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Allison v. New Jersey Transit Corporation

United States District Court, D. New Jersey

November 19, 2014

CURT ALLISON, Plaintiff,
v.
NEW JERSEY TRANSIT CORPORATION, et al., Defendants.

OPINION

WILLIAM J. MARTINI, District Judge.

Plaintiff Curt Allison brings this action against New Jersey Transit Corporation, Marco Costa, and David DeGennaro (collectively "Defendants"), alleging various state and federal statutory, constitutional and common law claims. This matter comes before the Court on Defendants' motion for summary judgment under Federal Rule of Civil Procedure 56. There was no oral argument. Fed.R.Civ.P. 78(b). For the reasons set forth below, Defendants' motion for summary judgment is GRANTED.

I. BACKGROUND

The following facts are undisputed.[1] Plaintiff is an African-American male who is Muslim. At all relevant times, Plaintiff has been an employee of Defendant New Jersey Transit Corporation ("NJT"). (Statement of Material Facts ("SOMF") at ¶ 1). Defendant NJT is a public entity corporation, chartered by the State of New Jersey, to provide public transportation. (Compl. at ¶ 2). At all relevant times, Defendants Marco Costa and David DeGennaro were employees of NJT. (Compl. at ¶¶ 7, 9; SOMF at ¶¶ 3, 6).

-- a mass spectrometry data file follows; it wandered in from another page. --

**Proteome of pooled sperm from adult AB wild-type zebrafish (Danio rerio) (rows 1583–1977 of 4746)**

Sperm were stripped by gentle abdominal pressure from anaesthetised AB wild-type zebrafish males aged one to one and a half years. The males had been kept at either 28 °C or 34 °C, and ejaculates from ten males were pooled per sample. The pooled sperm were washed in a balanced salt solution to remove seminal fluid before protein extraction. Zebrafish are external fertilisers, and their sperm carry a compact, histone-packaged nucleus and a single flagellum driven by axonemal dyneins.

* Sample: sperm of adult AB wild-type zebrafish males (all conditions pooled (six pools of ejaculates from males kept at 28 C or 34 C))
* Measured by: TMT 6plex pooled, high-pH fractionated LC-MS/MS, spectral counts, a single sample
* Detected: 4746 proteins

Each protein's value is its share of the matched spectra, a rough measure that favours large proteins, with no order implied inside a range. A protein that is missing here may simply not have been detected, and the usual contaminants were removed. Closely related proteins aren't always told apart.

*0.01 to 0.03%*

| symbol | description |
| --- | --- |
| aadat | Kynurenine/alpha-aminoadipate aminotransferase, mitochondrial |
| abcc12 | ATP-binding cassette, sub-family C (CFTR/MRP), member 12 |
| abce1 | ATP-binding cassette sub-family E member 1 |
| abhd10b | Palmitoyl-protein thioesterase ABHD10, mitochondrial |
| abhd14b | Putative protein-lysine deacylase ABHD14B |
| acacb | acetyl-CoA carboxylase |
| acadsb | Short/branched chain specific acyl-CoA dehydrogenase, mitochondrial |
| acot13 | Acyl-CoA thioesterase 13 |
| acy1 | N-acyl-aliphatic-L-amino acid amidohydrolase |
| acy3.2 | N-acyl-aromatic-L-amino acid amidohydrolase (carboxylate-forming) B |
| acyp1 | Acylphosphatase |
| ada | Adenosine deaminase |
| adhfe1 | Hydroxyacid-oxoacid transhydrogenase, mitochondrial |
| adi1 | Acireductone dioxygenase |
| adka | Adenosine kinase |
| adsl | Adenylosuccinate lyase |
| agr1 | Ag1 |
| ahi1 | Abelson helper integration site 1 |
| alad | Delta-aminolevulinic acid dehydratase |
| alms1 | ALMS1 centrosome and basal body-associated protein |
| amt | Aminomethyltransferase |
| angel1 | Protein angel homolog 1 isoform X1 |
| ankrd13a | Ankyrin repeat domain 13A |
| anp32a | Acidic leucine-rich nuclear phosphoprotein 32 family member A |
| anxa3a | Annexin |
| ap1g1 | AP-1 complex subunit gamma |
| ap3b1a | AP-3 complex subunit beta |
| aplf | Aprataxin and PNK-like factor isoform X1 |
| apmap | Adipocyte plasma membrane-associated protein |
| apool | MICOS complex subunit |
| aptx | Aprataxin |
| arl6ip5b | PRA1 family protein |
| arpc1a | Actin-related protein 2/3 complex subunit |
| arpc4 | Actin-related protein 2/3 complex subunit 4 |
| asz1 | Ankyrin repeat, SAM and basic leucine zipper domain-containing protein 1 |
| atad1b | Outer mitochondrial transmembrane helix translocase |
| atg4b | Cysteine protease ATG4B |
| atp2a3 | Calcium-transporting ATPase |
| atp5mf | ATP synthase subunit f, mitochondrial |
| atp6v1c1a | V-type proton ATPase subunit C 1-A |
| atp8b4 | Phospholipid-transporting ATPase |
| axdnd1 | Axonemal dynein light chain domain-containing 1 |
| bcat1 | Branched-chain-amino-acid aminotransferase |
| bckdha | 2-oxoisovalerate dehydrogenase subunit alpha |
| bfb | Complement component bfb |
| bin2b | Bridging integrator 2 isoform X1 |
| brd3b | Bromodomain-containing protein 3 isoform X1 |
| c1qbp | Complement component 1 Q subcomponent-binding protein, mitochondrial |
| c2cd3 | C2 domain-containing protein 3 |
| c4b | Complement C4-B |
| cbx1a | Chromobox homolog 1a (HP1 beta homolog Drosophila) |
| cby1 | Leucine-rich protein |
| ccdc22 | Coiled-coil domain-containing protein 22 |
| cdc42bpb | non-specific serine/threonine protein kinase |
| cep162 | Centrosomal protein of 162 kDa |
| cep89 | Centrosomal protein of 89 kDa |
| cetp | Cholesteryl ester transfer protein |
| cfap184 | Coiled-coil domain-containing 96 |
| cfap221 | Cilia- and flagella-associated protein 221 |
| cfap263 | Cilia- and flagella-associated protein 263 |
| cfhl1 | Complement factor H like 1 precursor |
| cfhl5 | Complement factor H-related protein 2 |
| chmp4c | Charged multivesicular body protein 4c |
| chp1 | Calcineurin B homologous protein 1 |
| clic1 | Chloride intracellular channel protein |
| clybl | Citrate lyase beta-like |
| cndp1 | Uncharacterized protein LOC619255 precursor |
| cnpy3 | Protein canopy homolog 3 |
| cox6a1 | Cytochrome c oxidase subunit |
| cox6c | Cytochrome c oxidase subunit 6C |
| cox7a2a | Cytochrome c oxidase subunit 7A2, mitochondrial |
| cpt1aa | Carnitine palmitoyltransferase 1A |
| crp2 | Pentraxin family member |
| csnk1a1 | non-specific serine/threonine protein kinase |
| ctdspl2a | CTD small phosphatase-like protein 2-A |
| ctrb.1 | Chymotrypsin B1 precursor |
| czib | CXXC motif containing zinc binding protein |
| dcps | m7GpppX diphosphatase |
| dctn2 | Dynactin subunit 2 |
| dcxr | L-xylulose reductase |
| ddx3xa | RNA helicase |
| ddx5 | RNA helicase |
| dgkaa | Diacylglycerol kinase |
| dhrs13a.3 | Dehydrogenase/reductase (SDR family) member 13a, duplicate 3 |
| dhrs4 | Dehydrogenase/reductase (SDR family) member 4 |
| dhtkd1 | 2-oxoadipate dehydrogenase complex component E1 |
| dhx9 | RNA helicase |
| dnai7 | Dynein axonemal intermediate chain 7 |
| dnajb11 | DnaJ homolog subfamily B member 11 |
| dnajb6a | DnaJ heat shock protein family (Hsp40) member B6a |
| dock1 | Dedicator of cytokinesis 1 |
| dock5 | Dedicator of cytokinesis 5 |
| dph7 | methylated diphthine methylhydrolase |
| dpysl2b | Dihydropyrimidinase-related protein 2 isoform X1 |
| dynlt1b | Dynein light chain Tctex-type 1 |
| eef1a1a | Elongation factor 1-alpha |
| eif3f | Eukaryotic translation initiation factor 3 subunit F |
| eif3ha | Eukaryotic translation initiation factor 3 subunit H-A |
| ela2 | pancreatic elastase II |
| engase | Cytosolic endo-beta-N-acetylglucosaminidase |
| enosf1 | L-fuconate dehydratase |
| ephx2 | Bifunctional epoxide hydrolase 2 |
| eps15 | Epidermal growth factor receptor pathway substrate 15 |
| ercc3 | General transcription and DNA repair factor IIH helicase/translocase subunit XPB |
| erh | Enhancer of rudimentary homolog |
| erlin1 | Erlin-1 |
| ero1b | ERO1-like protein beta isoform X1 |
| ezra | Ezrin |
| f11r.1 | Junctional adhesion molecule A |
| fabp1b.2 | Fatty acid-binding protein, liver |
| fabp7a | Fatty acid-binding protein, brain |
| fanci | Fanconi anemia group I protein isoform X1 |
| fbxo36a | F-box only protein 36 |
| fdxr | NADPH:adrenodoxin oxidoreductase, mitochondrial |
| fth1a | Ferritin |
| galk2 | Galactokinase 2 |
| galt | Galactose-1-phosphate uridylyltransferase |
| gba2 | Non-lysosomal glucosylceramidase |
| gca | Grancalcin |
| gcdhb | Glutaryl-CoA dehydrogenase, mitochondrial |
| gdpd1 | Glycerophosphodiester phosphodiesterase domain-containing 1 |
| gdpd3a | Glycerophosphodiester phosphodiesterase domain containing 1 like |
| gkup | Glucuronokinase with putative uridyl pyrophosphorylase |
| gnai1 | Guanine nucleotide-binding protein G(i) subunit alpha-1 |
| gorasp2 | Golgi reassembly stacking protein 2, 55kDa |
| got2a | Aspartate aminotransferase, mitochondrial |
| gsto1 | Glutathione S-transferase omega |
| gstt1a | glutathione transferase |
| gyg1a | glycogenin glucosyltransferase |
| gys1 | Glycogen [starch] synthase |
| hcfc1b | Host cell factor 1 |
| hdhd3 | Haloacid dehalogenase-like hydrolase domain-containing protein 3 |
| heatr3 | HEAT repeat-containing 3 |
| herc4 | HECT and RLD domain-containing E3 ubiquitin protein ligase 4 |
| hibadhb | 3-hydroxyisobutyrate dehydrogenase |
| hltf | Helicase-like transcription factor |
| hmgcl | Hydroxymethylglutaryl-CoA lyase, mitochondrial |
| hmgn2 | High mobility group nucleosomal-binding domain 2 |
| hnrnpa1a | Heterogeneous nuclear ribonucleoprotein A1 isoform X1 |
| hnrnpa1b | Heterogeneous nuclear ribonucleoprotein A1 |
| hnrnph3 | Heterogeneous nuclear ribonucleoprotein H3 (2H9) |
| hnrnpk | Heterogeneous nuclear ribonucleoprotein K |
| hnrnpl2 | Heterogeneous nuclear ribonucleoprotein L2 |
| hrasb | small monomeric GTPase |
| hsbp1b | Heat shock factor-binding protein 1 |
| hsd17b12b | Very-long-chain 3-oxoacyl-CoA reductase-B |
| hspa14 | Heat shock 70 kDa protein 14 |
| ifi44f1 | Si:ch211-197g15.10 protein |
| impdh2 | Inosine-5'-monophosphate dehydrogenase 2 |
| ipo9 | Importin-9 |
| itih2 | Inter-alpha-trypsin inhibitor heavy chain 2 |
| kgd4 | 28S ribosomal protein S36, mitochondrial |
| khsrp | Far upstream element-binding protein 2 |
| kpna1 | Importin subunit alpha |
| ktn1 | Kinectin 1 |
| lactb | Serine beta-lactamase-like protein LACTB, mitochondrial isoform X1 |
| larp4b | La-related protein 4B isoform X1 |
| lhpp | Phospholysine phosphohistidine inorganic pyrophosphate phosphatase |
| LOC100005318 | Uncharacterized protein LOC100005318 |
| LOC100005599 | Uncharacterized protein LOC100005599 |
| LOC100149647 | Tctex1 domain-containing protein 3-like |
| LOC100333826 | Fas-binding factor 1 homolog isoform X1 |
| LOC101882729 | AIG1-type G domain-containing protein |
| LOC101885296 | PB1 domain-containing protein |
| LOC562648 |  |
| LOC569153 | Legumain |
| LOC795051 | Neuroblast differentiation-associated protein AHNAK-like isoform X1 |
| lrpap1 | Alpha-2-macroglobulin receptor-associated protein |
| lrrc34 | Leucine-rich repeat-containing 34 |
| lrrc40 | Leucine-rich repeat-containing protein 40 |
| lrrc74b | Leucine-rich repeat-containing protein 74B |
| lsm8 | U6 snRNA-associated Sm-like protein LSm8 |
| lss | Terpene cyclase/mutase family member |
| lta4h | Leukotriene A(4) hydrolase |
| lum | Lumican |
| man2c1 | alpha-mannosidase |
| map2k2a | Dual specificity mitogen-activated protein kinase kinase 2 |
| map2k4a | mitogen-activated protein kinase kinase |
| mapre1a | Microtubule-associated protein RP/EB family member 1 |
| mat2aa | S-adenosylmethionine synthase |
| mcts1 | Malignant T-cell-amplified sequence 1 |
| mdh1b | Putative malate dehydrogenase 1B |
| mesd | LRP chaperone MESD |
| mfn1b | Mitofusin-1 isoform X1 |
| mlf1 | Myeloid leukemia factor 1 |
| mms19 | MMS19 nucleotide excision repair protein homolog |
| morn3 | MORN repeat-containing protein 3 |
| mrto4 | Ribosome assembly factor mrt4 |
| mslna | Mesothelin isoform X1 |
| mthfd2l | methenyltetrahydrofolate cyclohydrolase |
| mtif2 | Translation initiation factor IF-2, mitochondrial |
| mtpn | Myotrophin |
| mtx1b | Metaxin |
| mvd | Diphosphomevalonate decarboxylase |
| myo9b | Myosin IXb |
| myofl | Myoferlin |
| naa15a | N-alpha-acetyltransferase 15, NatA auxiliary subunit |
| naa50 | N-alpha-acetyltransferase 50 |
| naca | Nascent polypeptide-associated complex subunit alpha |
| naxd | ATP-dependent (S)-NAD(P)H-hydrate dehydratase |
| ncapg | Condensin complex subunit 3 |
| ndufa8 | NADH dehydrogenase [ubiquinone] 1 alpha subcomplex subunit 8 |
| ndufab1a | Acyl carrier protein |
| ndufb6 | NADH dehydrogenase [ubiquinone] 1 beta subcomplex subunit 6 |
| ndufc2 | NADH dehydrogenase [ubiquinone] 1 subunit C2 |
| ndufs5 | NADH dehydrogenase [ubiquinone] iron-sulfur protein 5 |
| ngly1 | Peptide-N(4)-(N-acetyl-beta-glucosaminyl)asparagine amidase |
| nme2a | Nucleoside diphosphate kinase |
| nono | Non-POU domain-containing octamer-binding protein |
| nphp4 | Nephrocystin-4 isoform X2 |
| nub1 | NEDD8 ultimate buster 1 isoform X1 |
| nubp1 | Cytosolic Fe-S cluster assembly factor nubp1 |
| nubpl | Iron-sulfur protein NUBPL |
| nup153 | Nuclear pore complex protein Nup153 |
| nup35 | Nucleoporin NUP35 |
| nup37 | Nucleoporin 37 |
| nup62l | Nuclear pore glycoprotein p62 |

The 2009 Incident and Disciplinary Proceedings

In a 2009 internal meeting, NJT banned employees from engaging in horseplay, which included the exchange of insults. Id . at 2. On April 21, 2009, Costa submitted a written statement to NJT management that accused Plaintiff of insulting him while working on an NJT rail car. (SOMF at ¶¶ 3-5). Specifically, Costa alleged that Plaintiff called him a "bitch" as Costa was about to leave the car. ( Id . at ¶ 5). DeGennaro also submitted a written statement corroborating Costa's allegations. ( Id. at ¶ 7). Additionally, NJT employees who witnessed the alleged incident submitted written statements. Id . at ¶ 8. Plaintiff submitted a written statement that diverged from Costa's version of the story. Id . at ¶ 9. In that statement, Plaintiff alleged that he merely repeated the name "bitch boy" after it was already directed at an NJT foreman. Plaintiff further alleged that Costa became angry and began to walk away, to which Plaintiff replied "if you can't handle the heat of a conversation that wasn't aimed at you[, ] stay out of the kitchen." Id .